Eight years ago, the theme for San Bernardino Superior Court’s Adoption Finalization Day was “Over the Rainbow.” There was face painting and arts and crafts for the 80 children who would be adopted.
Faith Powell, now a seventh grader at Clement Middle School, doesn’t remember much from that day, but her mother Tracey will never forget the day Faith officially became her daughter.
“It’s kind of like a marriage. It’s really a neat process,” said Tracey, referring to the adoption process.
At its October 28 meeting, the Judicial Council of California proclaimed November Court Adoption and Permanency Month. The annual resolution recognizes the efforts of California’s courts and their justice partners in providing safe, stable, and permanent homes for youth in foster care. Adoption Days are annual events in which local courts carry out numerous adoptions in one day during the month of November.
“Adoption Finalization Day is great because the kids see that they’re not the only ones in their situation,” Tracey said.
Ever since Faith found her adoptive family, which she calls her “forever family,” she has transformed from a withdrawn girl into a gregarious, self-assured and confident young woman with a giving heart.
“When she first came home, Faith wouldn’t give eye contact or didn’t want contact with anyone,” said her mother. “Compared to who she was and who she is now, she’s not even the same kid,” she added.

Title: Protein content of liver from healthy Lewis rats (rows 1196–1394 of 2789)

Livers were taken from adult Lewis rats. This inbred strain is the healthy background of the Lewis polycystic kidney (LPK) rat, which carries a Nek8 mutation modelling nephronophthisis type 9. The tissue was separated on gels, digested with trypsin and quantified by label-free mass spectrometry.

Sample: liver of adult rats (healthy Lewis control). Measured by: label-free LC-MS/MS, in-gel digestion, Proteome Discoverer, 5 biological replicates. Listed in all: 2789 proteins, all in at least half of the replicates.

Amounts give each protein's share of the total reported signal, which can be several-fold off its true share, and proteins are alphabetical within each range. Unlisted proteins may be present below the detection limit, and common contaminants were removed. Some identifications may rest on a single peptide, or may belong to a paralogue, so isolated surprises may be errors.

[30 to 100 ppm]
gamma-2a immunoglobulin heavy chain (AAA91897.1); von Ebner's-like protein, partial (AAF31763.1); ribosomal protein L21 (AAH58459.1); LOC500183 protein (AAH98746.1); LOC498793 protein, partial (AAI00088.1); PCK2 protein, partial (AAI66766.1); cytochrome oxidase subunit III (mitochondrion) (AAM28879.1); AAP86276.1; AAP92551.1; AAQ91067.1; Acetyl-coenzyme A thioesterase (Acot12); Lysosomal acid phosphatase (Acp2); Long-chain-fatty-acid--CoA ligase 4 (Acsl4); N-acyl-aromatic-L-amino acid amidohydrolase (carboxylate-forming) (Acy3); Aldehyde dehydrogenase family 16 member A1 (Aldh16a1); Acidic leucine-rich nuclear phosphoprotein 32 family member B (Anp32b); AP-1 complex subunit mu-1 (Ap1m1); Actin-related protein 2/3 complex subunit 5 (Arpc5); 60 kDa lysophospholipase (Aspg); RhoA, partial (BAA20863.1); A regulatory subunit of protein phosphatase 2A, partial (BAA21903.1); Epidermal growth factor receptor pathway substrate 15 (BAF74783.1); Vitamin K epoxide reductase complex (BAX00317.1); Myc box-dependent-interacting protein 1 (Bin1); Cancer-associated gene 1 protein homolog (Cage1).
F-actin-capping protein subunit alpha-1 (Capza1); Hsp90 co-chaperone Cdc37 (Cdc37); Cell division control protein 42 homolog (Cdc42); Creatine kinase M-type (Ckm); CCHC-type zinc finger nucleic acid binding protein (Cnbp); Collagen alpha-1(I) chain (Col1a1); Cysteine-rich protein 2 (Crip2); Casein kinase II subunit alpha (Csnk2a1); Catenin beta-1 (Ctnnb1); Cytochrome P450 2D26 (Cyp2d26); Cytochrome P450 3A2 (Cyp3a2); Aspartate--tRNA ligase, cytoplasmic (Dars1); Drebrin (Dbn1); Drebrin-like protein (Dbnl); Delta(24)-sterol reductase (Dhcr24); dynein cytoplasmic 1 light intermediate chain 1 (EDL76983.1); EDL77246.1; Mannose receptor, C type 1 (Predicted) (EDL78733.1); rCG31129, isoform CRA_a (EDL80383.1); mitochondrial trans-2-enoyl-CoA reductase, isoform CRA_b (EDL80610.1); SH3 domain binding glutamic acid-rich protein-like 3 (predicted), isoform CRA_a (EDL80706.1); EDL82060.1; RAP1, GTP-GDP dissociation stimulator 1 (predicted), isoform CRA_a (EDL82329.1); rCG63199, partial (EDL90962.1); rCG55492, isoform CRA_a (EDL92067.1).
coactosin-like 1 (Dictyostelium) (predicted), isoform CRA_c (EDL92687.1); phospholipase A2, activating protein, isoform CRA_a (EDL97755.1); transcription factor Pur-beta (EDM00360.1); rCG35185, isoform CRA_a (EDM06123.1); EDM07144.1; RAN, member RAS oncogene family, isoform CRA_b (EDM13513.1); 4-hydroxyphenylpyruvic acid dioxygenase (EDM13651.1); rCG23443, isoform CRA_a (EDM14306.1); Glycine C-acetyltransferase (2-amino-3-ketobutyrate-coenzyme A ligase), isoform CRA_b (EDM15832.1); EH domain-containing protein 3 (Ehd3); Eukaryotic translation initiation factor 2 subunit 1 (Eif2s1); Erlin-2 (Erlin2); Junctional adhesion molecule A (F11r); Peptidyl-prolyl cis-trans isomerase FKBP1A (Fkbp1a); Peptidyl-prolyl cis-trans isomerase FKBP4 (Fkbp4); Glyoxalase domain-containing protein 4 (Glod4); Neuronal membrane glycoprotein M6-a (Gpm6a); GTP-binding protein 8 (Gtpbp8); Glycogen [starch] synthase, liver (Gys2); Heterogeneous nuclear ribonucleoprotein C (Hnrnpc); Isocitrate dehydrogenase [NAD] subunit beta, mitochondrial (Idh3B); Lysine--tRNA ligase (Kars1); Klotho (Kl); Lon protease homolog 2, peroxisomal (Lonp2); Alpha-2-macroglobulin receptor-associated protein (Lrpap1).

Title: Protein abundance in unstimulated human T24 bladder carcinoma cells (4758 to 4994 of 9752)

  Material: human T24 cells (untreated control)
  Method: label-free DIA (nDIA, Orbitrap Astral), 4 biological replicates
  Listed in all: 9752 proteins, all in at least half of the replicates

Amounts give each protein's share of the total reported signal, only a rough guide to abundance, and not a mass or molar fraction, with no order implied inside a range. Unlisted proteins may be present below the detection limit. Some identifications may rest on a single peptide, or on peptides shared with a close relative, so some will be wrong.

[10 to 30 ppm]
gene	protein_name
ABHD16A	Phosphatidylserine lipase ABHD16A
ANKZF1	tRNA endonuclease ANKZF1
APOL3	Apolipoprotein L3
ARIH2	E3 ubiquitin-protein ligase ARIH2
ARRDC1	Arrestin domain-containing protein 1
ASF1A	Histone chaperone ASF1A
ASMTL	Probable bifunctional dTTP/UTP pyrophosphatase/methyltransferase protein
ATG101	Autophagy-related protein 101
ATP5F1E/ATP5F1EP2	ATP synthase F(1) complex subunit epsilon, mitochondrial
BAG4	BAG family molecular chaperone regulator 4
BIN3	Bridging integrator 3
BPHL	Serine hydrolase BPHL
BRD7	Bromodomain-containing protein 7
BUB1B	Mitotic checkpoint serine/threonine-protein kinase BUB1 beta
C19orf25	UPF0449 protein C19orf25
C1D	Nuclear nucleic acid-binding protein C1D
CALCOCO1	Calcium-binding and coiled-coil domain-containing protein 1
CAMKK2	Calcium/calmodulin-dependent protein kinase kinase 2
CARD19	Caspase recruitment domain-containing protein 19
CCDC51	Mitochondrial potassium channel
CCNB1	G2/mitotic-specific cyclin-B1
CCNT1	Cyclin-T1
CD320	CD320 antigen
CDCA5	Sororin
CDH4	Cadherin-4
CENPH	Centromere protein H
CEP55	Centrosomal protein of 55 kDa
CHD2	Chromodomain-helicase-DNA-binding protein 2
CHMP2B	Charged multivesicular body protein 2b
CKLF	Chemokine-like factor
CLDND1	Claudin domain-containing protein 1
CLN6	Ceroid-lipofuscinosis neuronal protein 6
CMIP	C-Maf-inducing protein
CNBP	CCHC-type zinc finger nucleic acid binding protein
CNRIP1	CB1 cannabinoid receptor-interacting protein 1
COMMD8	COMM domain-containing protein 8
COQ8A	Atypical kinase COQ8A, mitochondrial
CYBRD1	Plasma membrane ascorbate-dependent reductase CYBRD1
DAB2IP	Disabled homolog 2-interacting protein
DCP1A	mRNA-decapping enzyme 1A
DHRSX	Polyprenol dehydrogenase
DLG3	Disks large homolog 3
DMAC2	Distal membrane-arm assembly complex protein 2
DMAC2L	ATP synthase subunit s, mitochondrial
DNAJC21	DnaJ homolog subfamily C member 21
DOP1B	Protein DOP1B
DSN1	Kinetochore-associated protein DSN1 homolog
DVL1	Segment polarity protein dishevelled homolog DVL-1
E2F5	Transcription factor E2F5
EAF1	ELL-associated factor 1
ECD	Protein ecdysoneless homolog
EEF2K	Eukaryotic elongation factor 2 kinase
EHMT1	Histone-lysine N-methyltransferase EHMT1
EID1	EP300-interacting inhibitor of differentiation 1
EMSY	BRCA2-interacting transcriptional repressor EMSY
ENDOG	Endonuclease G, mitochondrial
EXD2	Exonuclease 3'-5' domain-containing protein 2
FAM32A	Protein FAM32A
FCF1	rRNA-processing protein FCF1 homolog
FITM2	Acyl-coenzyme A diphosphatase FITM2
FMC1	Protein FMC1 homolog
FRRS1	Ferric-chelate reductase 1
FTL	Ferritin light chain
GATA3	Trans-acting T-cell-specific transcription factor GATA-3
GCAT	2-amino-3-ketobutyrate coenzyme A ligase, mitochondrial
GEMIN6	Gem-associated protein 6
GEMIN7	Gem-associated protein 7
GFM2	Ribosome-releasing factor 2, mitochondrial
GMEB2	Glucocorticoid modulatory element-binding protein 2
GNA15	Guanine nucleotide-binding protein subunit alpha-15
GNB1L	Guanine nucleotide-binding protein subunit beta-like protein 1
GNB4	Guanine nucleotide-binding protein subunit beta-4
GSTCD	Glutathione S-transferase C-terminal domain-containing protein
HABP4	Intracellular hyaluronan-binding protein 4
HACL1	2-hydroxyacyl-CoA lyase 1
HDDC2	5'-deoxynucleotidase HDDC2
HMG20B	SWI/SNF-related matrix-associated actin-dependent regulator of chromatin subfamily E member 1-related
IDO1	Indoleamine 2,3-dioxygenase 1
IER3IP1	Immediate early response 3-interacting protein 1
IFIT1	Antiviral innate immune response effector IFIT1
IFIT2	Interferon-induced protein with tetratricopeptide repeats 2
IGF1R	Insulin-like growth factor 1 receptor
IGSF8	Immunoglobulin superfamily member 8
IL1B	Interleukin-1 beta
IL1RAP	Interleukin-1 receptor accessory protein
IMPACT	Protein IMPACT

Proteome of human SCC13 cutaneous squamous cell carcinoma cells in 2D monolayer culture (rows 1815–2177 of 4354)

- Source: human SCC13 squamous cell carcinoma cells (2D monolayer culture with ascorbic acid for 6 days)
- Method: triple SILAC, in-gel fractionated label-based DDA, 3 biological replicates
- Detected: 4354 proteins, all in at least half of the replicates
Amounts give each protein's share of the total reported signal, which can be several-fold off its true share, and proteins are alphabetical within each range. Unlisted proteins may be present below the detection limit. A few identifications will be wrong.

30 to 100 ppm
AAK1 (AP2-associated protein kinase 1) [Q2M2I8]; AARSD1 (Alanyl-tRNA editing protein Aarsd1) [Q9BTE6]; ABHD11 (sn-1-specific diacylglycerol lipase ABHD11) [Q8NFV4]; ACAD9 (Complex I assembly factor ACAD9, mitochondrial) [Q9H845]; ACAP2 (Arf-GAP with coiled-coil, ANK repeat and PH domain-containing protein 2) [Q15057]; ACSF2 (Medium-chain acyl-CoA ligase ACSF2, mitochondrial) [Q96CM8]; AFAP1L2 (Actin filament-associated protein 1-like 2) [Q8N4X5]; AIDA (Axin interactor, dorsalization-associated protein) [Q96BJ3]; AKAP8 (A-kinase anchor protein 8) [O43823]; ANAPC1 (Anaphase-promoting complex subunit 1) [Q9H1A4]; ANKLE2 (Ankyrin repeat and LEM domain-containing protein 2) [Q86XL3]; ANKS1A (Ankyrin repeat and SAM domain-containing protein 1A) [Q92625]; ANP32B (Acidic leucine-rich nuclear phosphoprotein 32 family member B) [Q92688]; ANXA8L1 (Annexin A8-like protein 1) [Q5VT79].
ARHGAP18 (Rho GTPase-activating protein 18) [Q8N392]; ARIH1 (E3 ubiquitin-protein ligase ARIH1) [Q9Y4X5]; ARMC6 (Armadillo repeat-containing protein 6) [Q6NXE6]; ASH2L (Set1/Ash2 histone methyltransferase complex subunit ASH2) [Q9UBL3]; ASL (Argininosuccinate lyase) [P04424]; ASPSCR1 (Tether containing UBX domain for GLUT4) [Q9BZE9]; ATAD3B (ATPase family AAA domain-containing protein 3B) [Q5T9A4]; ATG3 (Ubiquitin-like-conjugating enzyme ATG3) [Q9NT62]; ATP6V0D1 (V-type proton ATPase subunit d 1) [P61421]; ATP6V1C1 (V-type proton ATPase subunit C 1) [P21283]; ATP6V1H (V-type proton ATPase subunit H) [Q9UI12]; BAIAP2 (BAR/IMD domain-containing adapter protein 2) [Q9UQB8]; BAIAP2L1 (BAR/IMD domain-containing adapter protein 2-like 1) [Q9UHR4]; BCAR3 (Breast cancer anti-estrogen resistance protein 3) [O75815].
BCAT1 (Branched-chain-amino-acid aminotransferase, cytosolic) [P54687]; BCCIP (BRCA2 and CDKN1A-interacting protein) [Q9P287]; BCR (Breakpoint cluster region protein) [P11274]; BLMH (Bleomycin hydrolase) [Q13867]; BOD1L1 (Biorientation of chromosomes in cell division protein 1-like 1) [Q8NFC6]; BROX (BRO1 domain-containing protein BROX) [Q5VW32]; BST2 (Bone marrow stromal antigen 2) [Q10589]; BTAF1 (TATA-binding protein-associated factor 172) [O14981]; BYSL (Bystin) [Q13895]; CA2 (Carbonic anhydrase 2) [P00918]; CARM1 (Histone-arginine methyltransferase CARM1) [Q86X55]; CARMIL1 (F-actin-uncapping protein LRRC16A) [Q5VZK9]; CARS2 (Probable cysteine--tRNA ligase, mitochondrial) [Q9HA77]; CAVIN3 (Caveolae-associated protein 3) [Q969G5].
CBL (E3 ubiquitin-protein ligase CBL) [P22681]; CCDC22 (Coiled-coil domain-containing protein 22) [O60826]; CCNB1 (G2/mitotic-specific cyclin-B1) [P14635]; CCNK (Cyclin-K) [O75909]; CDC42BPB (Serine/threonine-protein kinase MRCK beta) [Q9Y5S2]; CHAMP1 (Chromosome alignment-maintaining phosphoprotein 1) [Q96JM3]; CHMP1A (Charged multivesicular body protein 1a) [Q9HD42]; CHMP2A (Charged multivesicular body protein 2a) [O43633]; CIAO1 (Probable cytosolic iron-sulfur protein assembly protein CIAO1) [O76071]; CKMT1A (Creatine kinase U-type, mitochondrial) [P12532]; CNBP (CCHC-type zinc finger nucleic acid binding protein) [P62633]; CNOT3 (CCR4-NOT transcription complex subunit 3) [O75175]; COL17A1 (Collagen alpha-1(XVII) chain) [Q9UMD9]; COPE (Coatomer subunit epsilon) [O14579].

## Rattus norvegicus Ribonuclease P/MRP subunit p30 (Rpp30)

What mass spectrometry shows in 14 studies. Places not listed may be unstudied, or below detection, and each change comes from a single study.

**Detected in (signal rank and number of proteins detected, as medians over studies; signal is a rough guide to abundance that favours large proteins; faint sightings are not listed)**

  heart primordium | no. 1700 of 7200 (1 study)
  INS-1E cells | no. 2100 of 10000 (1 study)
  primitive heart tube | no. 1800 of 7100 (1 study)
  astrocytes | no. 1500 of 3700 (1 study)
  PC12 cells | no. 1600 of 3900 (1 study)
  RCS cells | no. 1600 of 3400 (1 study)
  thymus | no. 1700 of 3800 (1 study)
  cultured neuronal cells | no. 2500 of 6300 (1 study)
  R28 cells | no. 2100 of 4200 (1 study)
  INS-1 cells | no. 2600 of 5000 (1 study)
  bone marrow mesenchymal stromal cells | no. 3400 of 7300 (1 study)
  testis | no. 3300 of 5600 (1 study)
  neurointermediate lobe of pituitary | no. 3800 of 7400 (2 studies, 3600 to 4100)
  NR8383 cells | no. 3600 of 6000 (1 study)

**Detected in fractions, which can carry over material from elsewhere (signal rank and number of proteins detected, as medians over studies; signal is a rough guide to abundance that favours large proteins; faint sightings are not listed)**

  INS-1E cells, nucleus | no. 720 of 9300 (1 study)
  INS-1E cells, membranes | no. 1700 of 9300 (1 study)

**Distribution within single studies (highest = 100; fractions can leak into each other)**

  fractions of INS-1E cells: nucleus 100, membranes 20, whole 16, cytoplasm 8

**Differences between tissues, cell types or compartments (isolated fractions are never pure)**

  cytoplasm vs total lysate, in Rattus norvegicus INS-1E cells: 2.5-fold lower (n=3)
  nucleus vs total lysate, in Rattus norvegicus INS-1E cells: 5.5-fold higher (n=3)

Faith Starts Annual Shoe and Toy Drive for Needy Children
Today, Faith is a community leader who organizes annual shoe and toy drives to purchase Christmas gifts for foster and underprivileged children. It’s her way of giving back to her community, particularly the foster care community.
“I didn’t get a lot, so I’m going to give a lot,” said Faith, reflecting back on her 14-month period in the foster care system.
With the help of neighbors and local businesses, Faith collects and sends donated shoes to an organization called Cash4Shooz, which purchases gently worn shoes. Faith then uses those monies to purchase gifts for children 12 years and older, in addition to organizing a toy drive.
Faith said she makes a point to buy gifts for older foster youth, such as make-up kits, basketballs and iPods, because normally this age group doesn’t receive as many gifts as younger foster children.
This year, Faith raised $2,100 from her shoe drive—a personal record. In a few weeks, she’ll purchase and deliver toys to the Children’s Fund, a non-profit organization that provides essential services and resources to underserved children.
Although organizing two fund raisers takes a lot of work and community support, it’s a rewarding process. Or as Faith put it, “I’m making someone feel better about themselves. I want to be a good person.”
About 25,000 children enter the foster care system every year. Approximately 61,900 children are in foster care in California, according to the Judicial Council’s Center for Families, Children and the Courts.